A Sensory Journey by
Artistic Director Samantha O'Keeffe
On the 6th August 2018 at 21:16 my first child was born. In that moment my whole life changed. He was five weeks early and so he was in hospital for just over a week. It hit me like a ton of bricks. Becoming a new mum with a prematue baby and struggling to breast feed, sent me into a whirlwind of anxiety and depresion. Determind to get myself out of it and feel like a normal mum, I booked my son and I on to a few different baby classes. I took him to a small playgroup, Water Babies and Totsplay.
Totsplay introduced me to sensory play. There were lights, different textures and colours, objects that had differnt smells, and toys that had different sounds. I was amazed at how much my son enjoyed it, especially the bubbles! I couldn't believe how something so simple could be so effective and interesting for little ones.
I knew then it was something i was very interested in but I didn't really know where to take it. I experimented with a few ideas at home. I put dried pasta in an empty pop bottle - it made a really interesting sound and it entertained my son for quite a while, he still plays with it now. I also made a sensory umbrella (which you can see my son playing with under 'Services'). I had a big black umbrella, I covered the metal spokes with different coloured pipe cleaners, attached ribbons to the back which dangled down, covered it in lights and attached some of his lighter toys to it. My son got a bit over excited with this however and broke it, but it was a great creation while it lasted!
I knew I wanted to do something but I didn't know what. A family member suggested I look at 'Oily Cart'. They are a sensory theatre company that create inclusive and immersive performances for babies and audiences with Profound and Multiple Learning Disabilities (PMLD). I looked them up and they were offering a six day training opportunity in London! As much as I didn't want to leave my now eleven month old son, I knew it was now or never. I applied and to my surprise I got offered a place! I was so excited but so scared at the same time! I'd never been to London on my own before.
The week was amazing and I learnt so much. It felt good to act again and devise a performance for the children. They all had PMLD. It was so sad but so great seeing their reaction to the performance. We were split into groups and given a stimulus for our performance. We were given a location, which was a wooden structure like a bandstand outside. We were really interested in the sounds it made. We had participated in a sound workshop beforehand and that gave us lots of inspiration to turn our location into the instrument. Most of our children had severe visual and hearing impairments so we decided to focus on vibration and touch. Our main prop was a broom that we each had, we also gave ourselves a character, this really helped us focus on the way the broom would move with the character and what sounds it would make. We used brushing, tapping and jiggering to cause the vibrations, we also used softer brushes to touch the children with so they felt part of the performance.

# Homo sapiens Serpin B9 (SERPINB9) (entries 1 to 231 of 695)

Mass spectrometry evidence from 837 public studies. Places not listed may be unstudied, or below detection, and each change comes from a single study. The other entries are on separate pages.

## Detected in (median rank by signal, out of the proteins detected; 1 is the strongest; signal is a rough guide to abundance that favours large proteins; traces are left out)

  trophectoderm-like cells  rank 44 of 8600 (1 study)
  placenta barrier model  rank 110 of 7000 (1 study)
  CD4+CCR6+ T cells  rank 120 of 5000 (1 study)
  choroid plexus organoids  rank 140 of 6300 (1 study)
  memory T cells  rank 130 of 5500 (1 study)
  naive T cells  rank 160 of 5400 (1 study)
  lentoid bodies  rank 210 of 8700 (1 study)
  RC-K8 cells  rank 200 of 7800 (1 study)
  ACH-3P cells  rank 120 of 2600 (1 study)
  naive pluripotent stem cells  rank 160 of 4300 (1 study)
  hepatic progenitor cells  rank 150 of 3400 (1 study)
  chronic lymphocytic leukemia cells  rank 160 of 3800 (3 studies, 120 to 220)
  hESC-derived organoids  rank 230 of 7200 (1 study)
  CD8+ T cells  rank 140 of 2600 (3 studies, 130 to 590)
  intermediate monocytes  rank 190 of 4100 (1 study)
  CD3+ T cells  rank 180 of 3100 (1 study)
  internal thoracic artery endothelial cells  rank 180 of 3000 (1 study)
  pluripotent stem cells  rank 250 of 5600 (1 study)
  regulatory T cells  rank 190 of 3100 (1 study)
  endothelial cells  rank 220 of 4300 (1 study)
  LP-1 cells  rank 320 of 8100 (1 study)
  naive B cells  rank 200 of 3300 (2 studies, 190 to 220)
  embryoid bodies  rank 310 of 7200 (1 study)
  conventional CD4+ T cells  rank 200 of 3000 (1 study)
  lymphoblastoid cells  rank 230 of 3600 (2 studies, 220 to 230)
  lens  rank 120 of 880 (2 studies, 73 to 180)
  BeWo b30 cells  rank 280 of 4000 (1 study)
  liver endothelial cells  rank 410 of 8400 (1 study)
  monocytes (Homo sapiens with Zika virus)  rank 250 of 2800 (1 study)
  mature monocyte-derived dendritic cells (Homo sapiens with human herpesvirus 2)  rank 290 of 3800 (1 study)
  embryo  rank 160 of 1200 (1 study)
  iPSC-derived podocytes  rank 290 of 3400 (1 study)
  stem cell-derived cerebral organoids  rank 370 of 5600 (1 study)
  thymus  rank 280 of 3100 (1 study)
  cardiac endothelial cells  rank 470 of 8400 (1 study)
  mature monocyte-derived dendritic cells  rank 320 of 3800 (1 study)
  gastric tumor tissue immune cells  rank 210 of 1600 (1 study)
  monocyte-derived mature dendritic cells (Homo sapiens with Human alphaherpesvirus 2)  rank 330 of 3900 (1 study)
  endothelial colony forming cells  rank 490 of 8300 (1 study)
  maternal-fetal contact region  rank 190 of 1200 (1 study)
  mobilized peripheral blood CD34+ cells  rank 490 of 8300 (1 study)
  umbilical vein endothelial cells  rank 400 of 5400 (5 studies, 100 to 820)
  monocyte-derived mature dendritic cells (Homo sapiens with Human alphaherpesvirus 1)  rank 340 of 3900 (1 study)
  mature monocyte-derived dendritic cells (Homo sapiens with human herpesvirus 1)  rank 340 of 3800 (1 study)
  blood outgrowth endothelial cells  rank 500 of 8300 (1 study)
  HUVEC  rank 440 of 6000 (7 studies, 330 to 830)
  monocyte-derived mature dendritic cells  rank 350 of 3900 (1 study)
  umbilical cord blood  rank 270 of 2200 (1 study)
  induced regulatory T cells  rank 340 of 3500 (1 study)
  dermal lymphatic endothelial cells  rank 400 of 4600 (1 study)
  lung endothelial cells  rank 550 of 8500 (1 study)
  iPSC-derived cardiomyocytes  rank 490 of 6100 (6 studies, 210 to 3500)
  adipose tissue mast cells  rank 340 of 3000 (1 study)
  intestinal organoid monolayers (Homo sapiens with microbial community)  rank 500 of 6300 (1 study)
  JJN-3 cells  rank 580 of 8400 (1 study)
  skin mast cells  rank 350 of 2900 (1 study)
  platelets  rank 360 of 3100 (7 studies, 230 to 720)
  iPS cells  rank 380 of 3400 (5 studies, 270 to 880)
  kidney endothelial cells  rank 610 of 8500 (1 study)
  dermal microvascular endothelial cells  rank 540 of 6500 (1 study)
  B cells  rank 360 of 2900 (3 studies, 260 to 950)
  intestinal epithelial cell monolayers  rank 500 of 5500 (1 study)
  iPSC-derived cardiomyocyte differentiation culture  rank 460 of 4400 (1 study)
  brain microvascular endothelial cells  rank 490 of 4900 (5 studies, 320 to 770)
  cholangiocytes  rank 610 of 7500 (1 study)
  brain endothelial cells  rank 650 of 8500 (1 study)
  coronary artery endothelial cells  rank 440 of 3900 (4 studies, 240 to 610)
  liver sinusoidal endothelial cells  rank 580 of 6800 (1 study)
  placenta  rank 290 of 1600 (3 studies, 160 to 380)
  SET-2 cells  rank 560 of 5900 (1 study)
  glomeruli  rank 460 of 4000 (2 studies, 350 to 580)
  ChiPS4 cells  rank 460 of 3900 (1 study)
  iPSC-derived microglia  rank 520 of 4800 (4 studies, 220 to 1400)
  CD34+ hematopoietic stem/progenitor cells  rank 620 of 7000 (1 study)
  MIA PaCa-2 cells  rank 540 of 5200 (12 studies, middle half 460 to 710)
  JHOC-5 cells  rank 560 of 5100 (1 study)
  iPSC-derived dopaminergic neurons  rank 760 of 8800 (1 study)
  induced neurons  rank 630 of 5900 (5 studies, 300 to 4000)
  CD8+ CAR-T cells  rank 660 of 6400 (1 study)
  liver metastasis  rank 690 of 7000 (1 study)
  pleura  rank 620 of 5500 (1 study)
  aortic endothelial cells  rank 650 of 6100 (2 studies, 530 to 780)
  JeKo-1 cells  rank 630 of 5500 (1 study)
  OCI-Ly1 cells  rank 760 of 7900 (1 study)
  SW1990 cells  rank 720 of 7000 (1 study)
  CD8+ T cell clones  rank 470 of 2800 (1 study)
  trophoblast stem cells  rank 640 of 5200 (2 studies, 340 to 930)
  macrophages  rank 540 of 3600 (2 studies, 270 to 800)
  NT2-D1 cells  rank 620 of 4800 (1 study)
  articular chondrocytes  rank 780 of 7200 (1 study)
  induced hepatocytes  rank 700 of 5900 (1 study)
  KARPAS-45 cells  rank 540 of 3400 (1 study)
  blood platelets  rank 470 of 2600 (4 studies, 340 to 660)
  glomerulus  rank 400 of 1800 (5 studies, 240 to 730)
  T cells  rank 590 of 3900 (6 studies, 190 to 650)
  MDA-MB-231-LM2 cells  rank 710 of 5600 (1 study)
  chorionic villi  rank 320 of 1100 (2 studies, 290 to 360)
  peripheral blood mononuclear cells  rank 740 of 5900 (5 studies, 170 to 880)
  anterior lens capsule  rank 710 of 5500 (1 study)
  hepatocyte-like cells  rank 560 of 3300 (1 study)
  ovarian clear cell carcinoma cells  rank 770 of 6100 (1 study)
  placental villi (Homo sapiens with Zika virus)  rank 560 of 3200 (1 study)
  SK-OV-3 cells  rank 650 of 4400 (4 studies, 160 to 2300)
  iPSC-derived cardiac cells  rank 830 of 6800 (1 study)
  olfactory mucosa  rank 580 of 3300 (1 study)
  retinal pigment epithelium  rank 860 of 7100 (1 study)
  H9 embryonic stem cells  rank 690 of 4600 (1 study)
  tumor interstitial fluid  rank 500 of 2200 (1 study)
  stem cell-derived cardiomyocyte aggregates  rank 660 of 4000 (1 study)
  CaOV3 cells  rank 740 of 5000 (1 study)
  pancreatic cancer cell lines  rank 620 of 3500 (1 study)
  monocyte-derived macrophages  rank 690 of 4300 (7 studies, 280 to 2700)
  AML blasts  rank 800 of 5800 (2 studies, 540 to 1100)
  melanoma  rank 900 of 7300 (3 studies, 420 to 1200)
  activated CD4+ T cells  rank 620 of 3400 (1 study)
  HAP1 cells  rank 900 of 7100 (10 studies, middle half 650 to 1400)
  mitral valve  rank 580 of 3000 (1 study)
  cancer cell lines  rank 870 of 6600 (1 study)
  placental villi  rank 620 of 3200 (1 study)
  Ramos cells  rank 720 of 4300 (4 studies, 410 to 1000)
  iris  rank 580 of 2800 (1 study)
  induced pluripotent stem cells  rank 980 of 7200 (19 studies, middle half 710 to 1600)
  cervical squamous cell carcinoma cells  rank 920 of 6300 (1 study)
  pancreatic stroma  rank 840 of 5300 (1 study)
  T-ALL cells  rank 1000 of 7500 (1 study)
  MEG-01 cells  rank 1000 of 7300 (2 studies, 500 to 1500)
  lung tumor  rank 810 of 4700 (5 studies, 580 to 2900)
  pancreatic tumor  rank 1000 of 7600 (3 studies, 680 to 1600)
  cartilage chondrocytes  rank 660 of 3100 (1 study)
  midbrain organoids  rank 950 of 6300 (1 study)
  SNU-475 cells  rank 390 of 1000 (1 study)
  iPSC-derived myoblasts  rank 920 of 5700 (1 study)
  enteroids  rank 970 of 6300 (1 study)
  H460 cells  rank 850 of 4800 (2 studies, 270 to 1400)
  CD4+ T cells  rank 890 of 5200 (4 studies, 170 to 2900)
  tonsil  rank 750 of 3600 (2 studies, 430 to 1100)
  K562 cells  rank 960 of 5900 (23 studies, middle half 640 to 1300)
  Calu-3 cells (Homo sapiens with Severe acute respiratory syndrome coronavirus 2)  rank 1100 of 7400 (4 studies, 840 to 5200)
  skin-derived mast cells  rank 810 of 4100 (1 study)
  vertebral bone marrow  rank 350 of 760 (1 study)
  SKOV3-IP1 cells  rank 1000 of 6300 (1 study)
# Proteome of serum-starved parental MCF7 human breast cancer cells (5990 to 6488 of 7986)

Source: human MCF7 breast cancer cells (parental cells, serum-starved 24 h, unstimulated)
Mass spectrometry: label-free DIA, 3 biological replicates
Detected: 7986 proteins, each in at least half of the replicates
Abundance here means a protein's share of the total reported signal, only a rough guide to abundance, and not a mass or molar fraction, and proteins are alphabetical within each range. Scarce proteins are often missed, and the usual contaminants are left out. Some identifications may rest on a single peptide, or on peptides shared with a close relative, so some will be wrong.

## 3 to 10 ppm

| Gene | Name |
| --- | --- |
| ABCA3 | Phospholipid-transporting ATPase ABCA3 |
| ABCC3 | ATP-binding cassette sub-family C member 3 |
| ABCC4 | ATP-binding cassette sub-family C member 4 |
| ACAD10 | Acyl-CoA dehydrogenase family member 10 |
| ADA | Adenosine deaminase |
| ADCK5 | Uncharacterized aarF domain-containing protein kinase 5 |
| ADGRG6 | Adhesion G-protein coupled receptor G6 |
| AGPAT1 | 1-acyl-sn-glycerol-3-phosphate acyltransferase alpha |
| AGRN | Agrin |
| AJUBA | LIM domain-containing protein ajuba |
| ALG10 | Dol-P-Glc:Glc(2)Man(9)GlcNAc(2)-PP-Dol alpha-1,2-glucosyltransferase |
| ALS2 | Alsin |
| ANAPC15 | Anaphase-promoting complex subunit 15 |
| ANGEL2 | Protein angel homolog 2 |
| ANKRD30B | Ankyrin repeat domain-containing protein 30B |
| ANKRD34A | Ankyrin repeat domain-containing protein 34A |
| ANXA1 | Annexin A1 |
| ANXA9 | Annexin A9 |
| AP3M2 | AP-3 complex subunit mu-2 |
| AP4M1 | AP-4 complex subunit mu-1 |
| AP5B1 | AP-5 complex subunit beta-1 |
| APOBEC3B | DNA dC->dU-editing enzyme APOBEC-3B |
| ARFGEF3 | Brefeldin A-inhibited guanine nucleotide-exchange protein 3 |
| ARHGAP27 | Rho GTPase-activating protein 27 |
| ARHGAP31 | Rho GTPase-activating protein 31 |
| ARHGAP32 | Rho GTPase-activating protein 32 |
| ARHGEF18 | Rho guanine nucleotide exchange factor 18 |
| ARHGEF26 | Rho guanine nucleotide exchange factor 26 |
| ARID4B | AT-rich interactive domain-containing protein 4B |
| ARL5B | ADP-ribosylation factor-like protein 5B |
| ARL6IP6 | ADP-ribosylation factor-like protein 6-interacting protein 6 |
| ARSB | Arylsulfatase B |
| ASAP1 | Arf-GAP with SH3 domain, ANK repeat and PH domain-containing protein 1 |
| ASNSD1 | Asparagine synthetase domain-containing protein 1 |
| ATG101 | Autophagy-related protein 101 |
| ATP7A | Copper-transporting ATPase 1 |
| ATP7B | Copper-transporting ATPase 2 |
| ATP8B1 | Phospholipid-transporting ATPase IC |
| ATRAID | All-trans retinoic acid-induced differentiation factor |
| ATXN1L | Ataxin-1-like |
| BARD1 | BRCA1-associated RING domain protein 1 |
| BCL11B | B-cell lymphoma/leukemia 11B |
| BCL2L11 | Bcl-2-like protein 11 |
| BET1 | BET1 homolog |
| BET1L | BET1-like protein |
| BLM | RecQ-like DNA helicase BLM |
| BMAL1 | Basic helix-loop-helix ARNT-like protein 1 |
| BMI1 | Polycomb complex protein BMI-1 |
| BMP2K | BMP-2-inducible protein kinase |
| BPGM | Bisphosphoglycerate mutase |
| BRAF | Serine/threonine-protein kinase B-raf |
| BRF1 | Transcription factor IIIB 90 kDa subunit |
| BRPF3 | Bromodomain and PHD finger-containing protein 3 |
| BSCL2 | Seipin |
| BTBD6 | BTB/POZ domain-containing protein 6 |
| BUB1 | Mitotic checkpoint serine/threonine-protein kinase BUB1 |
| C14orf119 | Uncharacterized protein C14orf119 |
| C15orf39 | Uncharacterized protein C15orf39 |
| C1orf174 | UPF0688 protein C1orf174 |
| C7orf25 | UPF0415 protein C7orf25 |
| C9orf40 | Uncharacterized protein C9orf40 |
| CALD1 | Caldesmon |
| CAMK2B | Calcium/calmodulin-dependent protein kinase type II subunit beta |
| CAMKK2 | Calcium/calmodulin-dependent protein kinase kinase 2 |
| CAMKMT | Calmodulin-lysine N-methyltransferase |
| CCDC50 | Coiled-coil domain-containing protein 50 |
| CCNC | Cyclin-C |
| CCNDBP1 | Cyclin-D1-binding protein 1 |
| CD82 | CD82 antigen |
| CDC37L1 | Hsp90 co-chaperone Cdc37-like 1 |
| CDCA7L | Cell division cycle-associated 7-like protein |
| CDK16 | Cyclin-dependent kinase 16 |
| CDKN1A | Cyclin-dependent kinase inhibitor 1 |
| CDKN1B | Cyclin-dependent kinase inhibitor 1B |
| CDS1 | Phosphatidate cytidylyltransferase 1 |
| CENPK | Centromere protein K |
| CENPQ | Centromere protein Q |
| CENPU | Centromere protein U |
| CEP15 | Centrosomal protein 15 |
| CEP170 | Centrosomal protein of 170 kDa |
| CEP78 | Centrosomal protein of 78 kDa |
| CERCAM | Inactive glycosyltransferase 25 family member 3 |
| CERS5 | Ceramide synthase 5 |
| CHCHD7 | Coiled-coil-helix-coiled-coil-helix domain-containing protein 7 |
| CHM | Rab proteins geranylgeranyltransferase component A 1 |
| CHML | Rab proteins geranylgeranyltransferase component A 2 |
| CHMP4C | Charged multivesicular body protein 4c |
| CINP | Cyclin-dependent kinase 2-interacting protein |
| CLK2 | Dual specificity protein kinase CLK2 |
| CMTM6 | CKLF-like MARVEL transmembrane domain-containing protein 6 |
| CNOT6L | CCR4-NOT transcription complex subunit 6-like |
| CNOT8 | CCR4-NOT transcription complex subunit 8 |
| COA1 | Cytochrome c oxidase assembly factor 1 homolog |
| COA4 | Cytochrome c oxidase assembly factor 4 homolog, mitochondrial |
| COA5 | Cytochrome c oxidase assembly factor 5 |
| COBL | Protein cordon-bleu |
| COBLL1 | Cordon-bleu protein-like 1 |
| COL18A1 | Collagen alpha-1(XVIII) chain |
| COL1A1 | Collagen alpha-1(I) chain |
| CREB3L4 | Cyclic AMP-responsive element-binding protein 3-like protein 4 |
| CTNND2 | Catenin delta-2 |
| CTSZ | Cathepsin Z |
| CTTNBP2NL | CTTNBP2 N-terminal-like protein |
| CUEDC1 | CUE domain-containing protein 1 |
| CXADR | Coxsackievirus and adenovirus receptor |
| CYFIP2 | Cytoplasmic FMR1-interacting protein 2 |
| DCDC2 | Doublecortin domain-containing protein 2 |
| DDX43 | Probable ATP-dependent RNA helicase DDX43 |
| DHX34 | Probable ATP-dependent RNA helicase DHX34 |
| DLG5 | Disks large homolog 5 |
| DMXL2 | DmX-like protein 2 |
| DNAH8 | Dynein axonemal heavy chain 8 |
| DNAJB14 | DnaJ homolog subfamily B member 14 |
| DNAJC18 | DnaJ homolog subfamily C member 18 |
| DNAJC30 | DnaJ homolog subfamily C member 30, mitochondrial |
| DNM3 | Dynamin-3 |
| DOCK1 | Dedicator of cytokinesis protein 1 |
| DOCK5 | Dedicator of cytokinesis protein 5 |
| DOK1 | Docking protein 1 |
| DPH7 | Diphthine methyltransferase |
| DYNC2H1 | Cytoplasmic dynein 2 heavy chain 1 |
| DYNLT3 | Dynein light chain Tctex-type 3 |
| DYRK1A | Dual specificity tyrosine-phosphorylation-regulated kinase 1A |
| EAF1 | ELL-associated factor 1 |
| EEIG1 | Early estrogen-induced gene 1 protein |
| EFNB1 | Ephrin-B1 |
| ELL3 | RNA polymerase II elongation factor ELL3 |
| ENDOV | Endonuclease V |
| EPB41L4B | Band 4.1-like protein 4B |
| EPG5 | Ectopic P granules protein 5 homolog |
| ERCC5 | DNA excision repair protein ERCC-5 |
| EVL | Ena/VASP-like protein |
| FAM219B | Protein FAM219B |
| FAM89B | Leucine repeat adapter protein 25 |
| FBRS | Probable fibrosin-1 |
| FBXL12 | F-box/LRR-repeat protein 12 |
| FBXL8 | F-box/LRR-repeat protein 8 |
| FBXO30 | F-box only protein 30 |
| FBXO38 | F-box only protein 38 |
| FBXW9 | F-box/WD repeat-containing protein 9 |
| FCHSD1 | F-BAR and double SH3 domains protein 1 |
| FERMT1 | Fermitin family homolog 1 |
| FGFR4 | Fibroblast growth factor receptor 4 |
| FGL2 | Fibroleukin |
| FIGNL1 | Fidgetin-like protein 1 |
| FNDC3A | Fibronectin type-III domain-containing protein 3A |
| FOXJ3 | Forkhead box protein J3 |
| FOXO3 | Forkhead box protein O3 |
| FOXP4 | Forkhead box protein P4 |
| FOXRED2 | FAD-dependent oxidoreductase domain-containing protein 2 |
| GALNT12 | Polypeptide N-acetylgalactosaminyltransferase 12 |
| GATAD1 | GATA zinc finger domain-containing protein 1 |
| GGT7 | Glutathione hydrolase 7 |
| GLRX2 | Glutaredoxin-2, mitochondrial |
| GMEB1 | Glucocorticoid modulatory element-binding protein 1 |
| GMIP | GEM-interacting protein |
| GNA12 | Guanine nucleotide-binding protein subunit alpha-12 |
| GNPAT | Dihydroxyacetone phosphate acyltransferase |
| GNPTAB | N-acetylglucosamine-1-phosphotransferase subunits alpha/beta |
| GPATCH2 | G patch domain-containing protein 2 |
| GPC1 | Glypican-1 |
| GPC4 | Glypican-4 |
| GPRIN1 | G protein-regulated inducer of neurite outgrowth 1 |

Our initial ideas came from the pond area, so we came up with water and fish. The bandstand was going to act as a fish bowl with us as the fish and water creatures inside. That then moved on to the idea of using different size bowls to create different sounds and also transferring water from the bowls to make music. After meeting the children however, we realised that they all had one interest in common - vibration. We started tapping on the bandstand and realised we could make this the instrument. We cleared the space and liked the noise the brooms made whislt sweeping the structure, we played around with the brooms and found our basis for our piece. After a music session with Jeremy Harrison (MA Programme Director at Rose Bruford College) and a music workshop from Max Reinhardt (one of the founders of Oily Cart) we really got our rhythm together and we were able to structure our performance. From there we experimented with sweeping, banging, jiggering and established our characters. We played with different types of brushes and the sounds they made against the bandstand and our bodies, we also used vocals. This built into an immersive, musical performance around brushes. The children really enjoyed it and it was rewarding seeing theur faces light up and hearing them vocalise. It was such an amazing experience and something I will treasure forever.
At the end of the week we all got together to review and reflect on our performances. I learnt a great deal from the week, the main lessons I will take away with me are that you don't need an instrument or be a singer to make music. I learnt to concentrate on one thing rather than having lots of things going on at once and I learnt a lot about the senses and how to apprroach audiences with PMLD.
Performing Arts has been my passion since I was very young. Since landing the lead role in a school concert I new this was something I wanted to do, from school I joined a youth theatre and studied drama at college. I then went to university and graduated in 2010 with a degree in Performing Arts. I took a bit of a gap before obtaining a teaching qualification in 2014 and I opened my own drama school in 2016. Unfortunately due to lack of interest the school had to close. I had almost given up on pursuing a career in drama until my son was born and I was introduced to sensory play. After finding Oily Cart, I new this was it, this was what I meant to do.
A few months after returning to Wales, SO Sensory has been born! My first performance 'Under the Sea' will be starting to tour nurseries and community centres around Caerphilly, South Wales in November this year. I am happy to finally have everything together and I am excited to bring immersive theatre to babies, toddlers and children with PMLD in Wales.